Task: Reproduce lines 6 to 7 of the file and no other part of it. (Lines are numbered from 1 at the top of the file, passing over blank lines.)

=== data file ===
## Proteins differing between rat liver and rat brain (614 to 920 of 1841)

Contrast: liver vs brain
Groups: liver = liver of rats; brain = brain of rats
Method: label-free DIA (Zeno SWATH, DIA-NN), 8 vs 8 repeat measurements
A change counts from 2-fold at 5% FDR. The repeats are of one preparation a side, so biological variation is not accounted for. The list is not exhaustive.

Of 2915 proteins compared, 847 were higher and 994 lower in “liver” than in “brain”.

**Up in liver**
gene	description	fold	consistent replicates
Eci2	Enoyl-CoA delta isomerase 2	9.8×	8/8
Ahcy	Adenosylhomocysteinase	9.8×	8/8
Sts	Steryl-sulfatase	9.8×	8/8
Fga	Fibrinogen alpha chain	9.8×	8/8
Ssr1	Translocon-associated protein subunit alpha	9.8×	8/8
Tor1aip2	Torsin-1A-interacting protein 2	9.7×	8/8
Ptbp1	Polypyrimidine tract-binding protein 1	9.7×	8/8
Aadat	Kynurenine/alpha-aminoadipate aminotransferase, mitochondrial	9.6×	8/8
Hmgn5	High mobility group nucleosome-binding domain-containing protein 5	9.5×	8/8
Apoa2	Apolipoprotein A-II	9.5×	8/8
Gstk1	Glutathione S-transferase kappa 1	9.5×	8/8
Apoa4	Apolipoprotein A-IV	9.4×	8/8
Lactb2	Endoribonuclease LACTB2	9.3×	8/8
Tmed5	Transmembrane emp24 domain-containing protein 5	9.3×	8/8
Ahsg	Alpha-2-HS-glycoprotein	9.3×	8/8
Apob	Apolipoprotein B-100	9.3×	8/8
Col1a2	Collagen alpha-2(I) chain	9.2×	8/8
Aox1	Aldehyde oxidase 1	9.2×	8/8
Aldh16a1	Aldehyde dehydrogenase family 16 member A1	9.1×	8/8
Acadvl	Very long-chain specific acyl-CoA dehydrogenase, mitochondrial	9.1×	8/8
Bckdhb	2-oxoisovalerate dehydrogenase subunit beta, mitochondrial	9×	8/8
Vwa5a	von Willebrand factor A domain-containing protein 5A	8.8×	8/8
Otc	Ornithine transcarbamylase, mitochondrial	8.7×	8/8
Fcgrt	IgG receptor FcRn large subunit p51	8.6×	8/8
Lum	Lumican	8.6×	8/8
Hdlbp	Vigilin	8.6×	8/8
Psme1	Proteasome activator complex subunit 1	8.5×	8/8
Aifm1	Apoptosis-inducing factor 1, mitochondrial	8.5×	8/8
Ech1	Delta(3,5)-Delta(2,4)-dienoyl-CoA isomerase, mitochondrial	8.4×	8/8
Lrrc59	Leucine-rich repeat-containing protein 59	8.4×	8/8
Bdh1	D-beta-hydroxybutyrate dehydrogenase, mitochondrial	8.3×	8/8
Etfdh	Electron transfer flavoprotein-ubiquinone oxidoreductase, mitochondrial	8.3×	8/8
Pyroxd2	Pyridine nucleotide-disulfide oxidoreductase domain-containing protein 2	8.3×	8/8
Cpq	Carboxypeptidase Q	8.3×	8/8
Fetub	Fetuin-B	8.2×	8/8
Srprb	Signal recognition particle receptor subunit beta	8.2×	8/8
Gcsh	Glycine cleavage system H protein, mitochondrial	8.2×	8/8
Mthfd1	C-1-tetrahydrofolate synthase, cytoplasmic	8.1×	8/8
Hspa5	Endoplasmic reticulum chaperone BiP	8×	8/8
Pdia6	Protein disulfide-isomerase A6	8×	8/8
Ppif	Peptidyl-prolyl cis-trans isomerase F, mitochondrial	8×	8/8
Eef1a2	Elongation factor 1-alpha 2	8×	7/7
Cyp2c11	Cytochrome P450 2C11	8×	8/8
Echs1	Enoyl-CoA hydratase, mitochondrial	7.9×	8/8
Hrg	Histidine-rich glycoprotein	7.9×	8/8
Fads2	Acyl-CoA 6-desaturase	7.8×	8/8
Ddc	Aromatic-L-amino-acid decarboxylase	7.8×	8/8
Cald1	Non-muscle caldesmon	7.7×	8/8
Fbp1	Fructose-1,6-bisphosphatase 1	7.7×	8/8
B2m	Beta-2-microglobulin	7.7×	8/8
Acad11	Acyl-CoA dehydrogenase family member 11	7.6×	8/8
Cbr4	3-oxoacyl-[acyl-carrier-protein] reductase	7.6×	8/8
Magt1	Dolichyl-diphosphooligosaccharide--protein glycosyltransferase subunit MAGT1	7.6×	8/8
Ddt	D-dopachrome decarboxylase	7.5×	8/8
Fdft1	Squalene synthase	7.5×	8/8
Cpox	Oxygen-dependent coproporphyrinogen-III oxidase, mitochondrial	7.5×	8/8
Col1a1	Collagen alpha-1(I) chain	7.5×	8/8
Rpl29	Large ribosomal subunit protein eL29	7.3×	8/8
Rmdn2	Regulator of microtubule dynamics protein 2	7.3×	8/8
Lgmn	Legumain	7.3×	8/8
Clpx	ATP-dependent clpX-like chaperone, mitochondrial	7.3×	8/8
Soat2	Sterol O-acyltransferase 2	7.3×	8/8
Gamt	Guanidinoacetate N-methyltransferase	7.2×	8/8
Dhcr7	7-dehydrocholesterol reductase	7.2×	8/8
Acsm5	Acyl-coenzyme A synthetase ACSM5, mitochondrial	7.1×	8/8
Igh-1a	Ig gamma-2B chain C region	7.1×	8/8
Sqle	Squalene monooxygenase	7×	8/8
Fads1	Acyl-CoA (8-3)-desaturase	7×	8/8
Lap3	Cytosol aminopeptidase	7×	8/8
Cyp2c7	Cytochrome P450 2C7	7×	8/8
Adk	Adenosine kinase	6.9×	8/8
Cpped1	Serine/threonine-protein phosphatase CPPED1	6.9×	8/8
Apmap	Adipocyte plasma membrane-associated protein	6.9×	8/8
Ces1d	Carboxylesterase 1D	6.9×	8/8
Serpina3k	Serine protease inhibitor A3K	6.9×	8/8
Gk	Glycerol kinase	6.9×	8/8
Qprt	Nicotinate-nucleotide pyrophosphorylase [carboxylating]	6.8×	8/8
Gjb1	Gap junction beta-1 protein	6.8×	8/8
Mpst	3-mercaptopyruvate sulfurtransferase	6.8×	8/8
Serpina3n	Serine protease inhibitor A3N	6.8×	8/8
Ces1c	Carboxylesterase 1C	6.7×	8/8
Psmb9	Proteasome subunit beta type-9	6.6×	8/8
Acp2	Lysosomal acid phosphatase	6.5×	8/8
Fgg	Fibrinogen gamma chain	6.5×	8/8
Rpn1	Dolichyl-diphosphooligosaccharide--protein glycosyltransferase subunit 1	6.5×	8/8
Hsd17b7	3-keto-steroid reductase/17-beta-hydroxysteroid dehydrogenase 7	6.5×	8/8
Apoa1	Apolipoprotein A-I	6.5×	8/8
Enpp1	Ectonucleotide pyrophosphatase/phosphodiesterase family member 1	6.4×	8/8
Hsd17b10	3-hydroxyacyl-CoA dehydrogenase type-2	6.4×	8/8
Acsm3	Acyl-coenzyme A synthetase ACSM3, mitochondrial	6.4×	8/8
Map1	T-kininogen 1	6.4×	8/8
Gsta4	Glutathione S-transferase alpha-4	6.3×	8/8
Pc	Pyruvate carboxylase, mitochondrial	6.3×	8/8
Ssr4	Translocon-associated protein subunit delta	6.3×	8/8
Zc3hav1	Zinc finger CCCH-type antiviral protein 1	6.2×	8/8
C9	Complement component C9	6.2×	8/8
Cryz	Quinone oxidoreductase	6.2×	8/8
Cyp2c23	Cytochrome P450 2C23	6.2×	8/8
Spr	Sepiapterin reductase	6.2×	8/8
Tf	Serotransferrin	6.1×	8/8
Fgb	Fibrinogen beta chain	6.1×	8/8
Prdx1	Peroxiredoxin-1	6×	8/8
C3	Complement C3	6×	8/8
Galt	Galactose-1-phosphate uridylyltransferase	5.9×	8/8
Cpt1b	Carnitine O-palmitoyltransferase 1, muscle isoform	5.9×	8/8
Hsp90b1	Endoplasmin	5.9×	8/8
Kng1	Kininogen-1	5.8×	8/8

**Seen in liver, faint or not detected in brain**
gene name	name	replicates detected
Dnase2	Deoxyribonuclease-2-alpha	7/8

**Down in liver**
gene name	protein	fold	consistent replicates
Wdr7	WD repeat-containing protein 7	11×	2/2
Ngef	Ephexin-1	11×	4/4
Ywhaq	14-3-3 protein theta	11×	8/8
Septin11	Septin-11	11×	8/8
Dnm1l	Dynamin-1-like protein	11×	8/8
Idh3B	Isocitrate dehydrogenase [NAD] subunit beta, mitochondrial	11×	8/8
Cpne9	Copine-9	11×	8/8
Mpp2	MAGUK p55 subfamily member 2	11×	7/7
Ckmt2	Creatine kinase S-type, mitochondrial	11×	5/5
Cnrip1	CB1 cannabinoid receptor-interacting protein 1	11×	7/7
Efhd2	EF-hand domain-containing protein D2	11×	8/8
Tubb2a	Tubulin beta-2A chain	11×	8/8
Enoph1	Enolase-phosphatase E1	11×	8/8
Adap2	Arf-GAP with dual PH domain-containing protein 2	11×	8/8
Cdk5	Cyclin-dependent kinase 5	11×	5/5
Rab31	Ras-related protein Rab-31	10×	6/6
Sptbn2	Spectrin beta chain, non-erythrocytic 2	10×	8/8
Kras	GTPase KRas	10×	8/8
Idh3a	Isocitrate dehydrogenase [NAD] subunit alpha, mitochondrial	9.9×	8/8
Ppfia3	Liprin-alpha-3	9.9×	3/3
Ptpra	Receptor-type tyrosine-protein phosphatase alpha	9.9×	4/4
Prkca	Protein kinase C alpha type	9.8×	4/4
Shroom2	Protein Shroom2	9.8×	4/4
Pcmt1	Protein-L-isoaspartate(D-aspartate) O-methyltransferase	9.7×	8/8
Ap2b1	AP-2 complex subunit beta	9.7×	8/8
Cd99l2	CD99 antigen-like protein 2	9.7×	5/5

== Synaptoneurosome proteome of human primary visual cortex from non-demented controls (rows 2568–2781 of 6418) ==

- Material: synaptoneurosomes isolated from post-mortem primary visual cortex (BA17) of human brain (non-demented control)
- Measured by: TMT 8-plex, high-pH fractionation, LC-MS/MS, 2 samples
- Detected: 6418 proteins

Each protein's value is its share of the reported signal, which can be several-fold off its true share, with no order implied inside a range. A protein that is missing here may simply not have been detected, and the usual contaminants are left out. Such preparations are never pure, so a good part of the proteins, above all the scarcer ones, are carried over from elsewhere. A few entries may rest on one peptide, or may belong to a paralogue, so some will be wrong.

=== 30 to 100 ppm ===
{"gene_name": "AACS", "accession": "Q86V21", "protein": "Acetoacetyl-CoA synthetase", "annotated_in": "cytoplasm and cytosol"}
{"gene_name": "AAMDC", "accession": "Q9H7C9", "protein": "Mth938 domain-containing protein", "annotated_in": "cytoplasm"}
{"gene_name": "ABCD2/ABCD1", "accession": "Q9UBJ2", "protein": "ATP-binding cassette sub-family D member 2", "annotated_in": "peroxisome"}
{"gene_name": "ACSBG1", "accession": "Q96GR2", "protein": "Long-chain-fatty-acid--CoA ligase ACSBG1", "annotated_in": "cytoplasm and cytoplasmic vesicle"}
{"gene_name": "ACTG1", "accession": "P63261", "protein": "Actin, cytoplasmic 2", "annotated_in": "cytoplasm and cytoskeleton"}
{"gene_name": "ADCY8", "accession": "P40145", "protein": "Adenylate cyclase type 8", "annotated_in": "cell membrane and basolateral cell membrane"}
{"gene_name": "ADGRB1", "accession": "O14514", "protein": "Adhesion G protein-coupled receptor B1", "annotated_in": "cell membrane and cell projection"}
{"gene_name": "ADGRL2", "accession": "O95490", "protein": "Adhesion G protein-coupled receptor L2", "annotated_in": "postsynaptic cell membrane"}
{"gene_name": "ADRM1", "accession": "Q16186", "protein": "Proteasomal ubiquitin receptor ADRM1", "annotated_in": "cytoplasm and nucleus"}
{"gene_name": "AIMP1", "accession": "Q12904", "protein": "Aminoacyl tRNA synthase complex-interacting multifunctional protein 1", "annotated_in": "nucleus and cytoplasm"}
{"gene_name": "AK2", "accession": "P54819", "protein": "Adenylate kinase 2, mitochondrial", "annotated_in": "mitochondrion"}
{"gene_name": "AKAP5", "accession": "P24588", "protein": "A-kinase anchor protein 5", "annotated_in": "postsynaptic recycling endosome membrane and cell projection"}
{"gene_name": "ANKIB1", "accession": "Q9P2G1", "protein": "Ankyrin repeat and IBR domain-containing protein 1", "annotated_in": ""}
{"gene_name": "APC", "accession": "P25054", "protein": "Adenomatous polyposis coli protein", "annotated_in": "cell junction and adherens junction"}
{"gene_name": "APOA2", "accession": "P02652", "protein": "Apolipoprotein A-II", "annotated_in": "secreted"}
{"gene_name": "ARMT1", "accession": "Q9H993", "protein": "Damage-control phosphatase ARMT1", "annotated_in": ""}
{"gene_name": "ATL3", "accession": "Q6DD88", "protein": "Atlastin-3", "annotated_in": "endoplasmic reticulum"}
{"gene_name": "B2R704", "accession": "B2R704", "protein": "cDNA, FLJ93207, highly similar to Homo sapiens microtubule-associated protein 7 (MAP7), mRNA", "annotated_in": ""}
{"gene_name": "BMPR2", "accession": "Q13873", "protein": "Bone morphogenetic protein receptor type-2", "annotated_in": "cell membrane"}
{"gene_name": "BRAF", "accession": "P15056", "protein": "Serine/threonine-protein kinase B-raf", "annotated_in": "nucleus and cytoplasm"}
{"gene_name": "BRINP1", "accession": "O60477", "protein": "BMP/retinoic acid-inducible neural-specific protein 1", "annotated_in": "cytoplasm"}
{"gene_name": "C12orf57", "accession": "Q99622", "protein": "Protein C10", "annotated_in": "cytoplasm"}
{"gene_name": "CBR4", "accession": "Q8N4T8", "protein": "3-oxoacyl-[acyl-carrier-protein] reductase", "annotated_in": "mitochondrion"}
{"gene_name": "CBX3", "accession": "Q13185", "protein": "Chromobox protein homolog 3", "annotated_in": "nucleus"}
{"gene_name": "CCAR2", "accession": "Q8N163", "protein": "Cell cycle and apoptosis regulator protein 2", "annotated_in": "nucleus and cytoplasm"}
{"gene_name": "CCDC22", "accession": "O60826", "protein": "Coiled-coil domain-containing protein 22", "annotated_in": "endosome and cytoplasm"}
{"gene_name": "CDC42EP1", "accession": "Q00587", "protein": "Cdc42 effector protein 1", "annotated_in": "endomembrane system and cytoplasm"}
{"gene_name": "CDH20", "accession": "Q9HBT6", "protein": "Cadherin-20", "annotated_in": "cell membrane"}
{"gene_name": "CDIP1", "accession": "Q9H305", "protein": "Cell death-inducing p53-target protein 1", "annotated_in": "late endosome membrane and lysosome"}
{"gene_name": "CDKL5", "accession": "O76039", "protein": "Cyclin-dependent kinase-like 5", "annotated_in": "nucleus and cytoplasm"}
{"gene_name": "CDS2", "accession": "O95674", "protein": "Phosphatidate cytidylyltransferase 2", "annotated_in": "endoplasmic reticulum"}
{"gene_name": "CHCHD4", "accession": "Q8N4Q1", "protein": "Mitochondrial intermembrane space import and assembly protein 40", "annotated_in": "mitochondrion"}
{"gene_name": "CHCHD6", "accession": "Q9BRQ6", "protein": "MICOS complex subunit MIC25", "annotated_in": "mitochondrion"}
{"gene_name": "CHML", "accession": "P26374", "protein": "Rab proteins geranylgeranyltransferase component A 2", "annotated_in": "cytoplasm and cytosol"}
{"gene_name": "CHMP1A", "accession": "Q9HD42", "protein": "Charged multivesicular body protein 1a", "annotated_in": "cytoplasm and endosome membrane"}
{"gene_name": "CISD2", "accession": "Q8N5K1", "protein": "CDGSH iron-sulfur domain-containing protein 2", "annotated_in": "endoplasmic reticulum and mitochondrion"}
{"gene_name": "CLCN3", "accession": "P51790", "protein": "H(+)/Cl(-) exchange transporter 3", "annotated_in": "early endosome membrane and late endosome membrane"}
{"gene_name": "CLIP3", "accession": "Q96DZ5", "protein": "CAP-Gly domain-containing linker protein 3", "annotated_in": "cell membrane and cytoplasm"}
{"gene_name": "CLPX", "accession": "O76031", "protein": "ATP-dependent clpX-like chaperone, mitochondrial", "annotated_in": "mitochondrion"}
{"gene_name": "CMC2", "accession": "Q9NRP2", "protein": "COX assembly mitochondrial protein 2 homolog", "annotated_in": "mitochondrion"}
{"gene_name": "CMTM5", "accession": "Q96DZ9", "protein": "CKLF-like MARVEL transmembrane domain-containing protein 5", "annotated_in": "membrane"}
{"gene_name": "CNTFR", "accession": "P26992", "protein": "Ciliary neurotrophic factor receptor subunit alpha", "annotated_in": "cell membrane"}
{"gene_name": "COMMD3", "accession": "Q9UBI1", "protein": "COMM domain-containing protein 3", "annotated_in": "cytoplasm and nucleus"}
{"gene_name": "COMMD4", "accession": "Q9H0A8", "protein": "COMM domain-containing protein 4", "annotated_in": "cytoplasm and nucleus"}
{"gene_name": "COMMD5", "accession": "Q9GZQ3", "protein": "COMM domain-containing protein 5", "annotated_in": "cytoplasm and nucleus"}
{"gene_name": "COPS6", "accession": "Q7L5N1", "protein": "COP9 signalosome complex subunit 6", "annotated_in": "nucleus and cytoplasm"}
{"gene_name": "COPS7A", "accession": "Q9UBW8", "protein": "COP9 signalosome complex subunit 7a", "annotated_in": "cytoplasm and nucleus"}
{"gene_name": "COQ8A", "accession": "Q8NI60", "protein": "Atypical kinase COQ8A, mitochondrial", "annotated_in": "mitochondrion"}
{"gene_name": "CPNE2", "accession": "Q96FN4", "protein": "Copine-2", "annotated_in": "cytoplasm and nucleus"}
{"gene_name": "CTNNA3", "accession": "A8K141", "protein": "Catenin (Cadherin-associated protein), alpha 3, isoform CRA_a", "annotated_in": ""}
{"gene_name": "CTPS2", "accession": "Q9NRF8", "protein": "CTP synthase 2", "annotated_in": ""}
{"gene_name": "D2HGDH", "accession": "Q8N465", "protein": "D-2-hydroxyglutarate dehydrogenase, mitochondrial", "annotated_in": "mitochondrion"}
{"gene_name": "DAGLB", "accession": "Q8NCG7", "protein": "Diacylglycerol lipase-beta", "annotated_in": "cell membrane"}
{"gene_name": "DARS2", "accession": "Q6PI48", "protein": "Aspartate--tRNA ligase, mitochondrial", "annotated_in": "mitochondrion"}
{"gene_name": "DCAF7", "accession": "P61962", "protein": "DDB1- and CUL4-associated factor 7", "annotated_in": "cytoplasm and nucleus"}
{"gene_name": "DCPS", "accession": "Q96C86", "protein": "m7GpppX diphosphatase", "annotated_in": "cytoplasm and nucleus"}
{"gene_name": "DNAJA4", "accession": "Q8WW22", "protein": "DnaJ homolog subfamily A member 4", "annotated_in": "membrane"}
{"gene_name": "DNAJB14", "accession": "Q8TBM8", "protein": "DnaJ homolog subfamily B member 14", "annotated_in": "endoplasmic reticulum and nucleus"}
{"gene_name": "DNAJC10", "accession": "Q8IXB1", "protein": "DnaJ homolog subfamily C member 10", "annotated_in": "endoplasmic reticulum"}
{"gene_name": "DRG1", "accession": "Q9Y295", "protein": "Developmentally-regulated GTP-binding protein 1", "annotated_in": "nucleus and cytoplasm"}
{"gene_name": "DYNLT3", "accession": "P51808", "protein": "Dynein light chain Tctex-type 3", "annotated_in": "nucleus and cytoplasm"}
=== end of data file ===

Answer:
Of 2915 proteins compared, 847 were higher and 994 lower in “liver” than in “brain”.

**Up in liver**